Sunday, October 30, 2005

Hyacinth vases: stop the madness?



I am now the proud owner of 2 blue hyacinth vases (shown above), and one amber one, in addition to the 6 or so I already have (some of them are not that great). An antique place in Nantucket that specializes in British imports had the blue ones and I got the amber one from ebay for not that outrageous a price—it has a couple small nibbles. The last time I bid for a good one, I had stopped at £40, and when I checked back I had been, as usual, overbid. The closing price was £149. That’s $266. It was a nice vase, but still.

The ones I have are a gorgeous blue, but they have relatively smooth bases; I couldn’t find a broken-off pontil. So, I’ll still bid on a few, to get the verifiable pontil mark. It’s discouraging, because obviously my fellow devotees will pay anything.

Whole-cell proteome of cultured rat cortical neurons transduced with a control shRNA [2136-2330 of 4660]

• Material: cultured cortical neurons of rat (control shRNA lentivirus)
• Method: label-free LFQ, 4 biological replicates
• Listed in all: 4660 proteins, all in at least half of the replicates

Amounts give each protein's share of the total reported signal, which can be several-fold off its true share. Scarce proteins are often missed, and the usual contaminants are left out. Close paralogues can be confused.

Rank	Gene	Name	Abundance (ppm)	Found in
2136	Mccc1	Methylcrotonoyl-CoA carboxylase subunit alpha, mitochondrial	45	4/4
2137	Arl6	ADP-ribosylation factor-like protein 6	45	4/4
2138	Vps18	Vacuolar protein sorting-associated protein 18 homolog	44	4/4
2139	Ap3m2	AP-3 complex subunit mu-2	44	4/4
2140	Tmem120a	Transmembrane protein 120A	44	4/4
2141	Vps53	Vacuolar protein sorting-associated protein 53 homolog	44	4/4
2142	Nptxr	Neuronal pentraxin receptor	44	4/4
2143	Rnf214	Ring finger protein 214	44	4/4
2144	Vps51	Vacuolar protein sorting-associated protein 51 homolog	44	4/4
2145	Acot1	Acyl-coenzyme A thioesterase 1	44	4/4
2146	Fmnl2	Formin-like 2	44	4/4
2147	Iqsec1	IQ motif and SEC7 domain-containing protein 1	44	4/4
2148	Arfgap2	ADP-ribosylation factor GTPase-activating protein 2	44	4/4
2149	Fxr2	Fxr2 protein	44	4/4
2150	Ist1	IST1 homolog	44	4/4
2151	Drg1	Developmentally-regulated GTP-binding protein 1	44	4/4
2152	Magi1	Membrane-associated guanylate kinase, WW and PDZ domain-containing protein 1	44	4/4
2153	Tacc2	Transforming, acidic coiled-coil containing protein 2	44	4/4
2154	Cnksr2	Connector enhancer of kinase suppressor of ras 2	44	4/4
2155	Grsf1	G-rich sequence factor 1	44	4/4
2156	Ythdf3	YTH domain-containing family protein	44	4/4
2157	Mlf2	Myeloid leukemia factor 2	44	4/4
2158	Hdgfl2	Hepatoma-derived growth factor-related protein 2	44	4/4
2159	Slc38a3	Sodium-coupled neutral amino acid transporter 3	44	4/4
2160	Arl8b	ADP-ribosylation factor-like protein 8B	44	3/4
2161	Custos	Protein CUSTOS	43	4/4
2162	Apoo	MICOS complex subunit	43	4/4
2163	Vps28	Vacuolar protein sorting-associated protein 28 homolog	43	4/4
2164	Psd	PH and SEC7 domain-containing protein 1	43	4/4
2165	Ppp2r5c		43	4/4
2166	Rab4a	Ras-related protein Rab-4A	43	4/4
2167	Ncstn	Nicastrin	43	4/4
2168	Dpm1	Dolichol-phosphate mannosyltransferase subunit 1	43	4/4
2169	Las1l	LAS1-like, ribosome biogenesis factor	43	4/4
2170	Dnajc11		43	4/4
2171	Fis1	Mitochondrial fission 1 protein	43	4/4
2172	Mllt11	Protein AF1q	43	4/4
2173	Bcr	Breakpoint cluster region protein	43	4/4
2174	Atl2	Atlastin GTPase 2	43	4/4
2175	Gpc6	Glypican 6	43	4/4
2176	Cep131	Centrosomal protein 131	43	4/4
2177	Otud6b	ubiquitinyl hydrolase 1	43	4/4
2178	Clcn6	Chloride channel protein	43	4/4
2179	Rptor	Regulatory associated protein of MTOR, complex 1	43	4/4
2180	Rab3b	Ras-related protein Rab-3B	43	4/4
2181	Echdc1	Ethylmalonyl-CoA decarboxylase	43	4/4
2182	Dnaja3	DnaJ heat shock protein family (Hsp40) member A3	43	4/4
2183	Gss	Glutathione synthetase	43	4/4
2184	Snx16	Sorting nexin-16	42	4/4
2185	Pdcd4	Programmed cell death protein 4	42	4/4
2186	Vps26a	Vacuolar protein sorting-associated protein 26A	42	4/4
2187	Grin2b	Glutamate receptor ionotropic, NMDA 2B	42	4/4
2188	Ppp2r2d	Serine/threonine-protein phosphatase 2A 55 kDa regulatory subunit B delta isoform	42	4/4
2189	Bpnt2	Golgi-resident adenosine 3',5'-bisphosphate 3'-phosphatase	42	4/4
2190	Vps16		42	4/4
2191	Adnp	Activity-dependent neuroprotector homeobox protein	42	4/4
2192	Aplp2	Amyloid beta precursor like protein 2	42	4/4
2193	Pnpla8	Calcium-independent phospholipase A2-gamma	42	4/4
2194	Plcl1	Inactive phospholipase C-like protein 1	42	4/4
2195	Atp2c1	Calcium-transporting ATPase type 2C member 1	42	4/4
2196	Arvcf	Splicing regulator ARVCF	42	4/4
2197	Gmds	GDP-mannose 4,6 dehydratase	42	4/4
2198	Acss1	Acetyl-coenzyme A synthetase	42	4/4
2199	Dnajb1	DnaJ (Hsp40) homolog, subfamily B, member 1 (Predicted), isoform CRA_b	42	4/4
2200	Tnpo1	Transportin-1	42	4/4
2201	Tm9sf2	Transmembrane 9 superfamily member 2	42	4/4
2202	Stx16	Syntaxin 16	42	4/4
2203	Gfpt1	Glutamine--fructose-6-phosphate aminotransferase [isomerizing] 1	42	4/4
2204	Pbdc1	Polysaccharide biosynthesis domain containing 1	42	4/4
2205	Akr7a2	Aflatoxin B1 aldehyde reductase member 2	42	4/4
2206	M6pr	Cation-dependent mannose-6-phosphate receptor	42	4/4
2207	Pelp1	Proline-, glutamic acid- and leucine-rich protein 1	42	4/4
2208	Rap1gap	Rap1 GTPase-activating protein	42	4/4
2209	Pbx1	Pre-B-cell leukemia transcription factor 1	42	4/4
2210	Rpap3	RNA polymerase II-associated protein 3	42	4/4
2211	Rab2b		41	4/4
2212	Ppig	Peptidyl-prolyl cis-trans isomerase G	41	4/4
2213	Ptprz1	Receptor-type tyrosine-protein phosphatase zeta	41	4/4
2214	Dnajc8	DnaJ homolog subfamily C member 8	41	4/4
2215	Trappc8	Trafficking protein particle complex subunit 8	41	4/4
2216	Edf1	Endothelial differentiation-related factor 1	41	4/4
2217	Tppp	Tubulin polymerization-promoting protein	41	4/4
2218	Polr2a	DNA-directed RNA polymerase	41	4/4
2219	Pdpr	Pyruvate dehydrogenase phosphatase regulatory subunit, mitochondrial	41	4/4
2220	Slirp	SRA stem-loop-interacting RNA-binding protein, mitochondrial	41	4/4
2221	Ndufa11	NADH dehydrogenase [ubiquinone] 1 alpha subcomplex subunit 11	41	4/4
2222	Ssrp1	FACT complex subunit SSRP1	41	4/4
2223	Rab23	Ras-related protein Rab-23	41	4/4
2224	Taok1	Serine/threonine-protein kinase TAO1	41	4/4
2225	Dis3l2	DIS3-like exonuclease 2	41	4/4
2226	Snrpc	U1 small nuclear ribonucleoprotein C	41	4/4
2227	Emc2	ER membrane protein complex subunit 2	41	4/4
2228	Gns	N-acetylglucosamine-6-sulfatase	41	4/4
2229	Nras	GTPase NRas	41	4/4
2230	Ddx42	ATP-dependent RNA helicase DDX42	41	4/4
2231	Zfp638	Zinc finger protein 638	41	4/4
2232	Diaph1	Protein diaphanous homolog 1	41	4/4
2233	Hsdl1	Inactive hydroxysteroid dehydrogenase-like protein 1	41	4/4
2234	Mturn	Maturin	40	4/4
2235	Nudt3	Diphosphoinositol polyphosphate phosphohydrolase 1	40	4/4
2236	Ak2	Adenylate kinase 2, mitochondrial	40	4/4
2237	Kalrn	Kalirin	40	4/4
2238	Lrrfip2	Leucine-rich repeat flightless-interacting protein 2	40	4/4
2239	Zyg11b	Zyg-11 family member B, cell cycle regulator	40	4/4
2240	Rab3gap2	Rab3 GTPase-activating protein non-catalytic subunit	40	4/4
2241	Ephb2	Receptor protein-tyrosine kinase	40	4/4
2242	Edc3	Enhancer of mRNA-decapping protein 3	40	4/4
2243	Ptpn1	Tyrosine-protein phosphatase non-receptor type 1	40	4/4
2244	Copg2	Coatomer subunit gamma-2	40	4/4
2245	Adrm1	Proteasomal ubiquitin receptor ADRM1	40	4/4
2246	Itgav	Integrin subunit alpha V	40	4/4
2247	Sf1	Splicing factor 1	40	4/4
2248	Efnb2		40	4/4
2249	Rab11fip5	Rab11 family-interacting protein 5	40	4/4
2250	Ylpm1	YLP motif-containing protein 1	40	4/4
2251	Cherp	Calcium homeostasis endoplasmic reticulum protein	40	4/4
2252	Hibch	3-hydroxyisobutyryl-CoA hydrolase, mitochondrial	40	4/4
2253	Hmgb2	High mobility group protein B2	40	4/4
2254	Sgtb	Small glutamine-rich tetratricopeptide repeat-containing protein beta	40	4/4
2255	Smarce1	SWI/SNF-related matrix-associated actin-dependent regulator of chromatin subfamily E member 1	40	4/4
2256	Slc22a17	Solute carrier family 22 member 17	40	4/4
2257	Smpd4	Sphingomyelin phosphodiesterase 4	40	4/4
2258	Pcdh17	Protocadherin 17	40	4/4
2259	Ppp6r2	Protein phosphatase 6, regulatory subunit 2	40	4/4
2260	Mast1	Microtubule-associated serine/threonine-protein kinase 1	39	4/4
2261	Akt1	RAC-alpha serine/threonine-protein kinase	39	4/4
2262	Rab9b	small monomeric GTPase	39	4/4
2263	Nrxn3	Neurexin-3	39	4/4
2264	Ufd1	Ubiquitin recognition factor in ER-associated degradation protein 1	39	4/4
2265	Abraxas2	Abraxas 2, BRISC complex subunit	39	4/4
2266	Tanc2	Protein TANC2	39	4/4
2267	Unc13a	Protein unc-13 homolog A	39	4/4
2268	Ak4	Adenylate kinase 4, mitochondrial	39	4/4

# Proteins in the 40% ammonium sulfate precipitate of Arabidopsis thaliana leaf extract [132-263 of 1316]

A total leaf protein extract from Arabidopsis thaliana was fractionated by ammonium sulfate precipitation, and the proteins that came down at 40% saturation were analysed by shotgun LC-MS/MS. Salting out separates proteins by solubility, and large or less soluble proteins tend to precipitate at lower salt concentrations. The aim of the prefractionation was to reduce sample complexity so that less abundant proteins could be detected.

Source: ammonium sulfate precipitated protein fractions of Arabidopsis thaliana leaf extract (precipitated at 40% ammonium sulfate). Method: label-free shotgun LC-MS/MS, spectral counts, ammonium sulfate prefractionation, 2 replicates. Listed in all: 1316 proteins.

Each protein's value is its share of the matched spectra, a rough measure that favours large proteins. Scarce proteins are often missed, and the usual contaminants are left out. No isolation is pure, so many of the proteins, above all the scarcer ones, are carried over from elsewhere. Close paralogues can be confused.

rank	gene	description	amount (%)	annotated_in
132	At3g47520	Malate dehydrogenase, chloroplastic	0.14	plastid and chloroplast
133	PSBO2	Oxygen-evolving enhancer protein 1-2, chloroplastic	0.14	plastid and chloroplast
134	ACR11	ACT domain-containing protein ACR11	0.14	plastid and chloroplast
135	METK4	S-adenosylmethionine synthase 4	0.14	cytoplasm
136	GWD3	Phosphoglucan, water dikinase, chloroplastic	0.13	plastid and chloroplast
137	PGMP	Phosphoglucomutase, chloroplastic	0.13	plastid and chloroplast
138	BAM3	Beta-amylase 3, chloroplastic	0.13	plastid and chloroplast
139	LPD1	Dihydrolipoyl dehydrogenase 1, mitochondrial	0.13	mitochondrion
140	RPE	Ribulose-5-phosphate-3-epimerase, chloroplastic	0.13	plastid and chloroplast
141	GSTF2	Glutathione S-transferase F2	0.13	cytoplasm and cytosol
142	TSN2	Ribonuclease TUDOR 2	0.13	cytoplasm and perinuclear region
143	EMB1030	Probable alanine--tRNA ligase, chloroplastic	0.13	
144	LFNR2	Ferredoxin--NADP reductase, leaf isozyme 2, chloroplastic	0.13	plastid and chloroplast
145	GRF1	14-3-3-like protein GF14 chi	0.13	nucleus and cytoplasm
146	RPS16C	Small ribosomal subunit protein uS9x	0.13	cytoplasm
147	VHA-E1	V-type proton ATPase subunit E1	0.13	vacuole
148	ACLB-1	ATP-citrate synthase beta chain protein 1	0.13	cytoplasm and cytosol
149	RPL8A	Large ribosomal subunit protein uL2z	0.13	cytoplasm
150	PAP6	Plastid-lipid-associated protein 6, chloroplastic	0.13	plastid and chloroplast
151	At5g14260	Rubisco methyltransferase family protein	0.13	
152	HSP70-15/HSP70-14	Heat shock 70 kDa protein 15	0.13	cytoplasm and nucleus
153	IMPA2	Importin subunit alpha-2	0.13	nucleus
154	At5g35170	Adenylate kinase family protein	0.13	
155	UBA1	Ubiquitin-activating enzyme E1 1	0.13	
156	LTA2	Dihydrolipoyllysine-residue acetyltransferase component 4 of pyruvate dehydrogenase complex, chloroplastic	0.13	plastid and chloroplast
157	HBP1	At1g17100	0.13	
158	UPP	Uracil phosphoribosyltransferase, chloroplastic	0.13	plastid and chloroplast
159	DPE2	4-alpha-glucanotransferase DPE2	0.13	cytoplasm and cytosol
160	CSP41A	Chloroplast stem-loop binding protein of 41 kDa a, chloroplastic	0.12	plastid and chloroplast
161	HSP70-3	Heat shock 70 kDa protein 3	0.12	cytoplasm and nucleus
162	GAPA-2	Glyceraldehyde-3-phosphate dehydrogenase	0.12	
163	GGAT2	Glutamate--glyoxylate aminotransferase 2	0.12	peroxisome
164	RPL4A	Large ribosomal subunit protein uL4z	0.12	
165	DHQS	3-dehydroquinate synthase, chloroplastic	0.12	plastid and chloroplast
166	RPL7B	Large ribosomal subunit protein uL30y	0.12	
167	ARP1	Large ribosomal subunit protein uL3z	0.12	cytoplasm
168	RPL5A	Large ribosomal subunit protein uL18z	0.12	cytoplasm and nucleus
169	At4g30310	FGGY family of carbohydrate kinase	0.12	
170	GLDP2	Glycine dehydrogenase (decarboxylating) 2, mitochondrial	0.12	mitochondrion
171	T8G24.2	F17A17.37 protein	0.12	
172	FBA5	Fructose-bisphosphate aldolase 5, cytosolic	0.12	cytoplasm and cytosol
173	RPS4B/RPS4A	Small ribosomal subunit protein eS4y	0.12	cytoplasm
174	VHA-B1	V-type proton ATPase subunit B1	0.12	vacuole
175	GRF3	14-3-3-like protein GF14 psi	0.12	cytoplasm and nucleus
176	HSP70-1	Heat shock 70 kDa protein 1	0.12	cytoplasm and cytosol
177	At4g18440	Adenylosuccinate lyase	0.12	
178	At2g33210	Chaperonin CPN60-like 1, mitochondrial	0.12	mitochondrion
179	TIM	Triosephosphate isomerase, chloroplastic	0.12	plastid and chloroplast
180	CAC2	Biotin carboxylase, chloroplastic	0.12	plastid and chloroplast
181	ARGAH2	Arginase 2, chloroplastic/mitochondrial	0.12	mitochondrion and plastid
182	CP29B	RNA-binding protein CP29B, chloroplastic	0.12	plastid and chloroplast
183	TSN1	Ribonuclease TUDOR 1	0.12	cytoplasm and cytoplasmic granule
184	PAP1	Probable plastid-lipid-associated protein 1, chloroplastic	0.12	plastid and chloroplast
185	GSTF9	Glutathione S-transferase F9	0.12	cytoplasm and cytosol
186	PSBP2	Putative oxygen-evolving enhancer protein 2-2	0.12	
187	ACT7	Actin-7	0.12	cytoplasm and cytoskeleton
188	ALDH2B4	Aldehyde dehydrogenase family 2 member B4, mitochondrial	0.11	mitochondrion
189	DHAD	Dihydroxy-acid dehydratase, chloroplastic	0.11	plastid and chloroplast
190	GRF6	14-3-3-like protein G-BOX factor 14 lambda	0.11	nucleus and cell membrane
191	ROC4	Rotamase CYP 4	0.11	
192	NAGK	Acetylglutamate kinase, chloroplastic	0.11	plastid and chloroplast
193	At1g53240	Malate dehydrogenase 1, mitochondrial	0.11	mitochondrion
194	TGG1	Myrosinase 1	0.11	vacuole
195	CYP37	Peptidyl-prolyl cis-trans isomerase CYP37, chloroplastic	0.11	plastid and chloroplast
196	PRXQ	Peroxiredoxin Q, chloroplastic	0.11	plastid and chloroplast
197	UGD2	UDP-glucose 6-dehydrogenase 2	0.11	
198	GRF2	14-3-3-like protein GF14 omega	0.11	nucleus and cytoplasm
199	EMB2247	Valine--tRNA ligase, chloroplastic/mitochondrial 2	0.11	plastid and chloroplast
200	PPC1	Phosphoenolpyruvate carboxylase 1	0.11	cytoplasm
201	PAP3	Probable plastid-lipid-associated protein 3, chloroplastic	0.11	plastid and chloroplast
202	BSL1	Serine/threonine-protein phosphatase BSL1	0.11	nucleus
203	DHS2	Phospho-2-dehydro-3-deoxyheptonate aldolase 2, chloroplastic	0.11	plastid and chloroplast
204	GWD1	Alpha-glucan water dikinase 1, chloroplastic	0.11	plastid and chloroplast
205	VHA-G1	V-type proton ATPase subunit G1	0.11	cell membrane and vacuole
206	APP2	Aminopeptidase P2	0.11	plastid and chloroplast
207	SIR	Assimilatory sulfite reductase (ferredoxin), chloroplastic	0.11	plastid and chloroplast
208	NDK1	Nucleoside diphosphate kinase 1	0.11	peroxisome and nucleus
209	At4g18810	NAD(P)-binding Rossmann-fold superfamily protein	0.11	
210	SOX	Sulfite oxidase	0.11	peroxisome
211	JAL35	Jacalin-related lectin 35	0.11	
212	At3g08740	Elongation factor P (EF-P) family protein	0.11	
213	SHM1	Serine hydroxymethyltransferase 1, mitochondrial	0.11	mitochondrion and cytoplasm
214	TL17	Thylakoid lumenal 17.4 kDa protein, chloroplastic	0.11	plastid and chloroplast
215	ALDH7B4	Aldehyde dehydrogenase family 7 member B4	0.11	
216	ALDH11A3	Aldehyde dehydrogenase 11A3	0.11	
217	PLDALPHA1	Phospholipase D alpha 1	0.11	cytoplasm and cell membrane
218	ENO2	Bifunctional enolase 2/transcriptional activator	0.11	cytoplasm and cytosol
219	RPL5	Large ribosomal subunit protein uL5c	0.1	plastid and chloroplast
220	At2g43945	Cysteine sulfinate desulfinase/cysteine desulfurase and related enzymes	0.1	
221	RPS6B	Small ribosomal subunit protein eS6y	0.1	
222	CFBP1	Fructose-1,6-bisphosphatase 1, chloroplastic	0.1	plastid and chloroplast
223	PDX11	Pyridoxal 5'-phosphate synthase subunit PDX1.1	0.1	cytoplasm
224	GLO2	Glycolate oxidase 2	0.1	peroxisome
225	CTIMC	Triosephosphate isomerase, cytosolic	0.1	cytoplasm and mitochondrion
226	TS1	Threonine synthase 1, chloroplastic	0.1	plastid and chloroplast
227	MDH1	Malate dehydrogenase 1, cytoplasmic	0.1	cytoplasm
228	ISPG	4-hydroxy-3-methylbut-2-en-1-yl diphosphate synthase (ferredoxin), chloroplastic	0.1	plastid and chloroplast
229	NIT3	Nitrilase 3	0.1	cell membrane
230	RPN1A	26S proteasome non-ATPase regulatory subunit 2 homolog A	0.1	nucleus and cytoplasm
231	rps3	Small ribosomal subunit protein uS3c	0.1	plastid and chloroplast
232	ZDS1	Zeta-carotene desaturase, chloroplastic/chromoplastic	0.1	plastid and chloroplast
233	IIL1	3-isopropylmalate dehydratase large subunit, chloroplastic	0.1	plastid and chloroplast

The irony here is that I’m very hesitant to actually use these to force hyacinths. I’m afraid the temps in the root cellar might break the glass. When I have used cheaper ones for forcing, I’ve found that the bulbs always grow better in dirt. So this is what I will end up doing: growing the bulbs in dirt, then, in December, taking them (carefully) out of the dirt and putting them in the hyacinth vases to finish the process. You can also chill the bulbs separately, but you need an extra refrigerator for that. And they get moldy.

There you have it. I’m buying bulb-forcing containers that are so expensive I’m afraid to use them and even if I do use them I know they may or may not work. It's kind of fun.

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